So you can use this snowman for other stories, I’ve included non-titled patterns for versatility.
Little ones can simply make the snowman, while older students can add a writing prompt on the back, as seen in my sample, where I wrote what the snowmen in the story did at night.
Other prompts could be: "If I were a snowman I would . . .", "I built a snowman and at night he . . ." or "This is how you build a snowman:"
Completed projects make a sweet winter bulletin board, and prompts look terrific twirling from the ceiling.
There are 2 circle snowman patterns, as well as a blank-faced snowman, so children can draw their own, coloring with markers and crayons.
For fine-motor cutting practice, I’ve also included pattern pieces that you can run off on a variety of bright colors.
Children trim, arrange and glue them to their blue “night sky” circles to create a vibrant contrast.
I’ve also included a rectangular “color cut & glue” snowman option, with 2 writing prompt worksheets for the back. (See cover photo.)
For extra pizzazz and that finishing touch, my students absolutely love adding some snowflakes to the background using mini “porcupine balls” or Q-tips dipped in white paint.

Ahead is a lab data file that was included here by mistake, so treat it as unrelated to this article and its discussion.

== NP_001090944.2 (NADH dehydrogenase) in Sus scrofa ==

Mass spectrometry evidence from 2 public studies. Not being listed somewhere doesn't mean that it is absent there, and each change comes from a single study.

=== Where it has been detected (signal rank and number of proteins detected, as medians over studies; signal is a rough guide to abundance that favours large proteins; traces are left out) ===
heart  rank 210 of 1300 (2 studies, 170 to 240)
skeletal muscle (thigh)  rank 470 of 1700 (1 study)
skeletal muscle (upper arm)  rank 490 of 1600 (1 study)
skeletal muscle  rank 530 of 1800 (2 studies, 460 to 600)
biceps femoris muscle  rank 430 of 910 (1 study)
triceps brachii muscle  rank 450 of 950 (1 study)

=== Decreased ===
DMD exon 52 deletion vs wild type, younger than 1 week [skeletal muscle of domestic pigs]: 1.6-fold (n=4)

Besides writing prompt fun, I wanted students to be able to retell and sequence the story, so I designed some craftivities, which practice those standards in an interesting and fun way.
Completed projects make a really cute bulletin board, or look super dangling from the ceiling.
My personal favorite is the single snowman.
Ater students color them, they use their dangler as a fun way to retell the tale.
For writing practice, and to check comprehension, older students can list the things the snowmen did at night on the back of their project.
Students choose one of two picture options; then color, trim & glue to a sheet of royal blue construction paper, which adds that touch of "night".
Besides making the craft, older students can practice their comprehension and writing skills, by explaining what the snowmen did at night on the back of their project.
I’ve included 2 writing prompt worksheets you can use for this.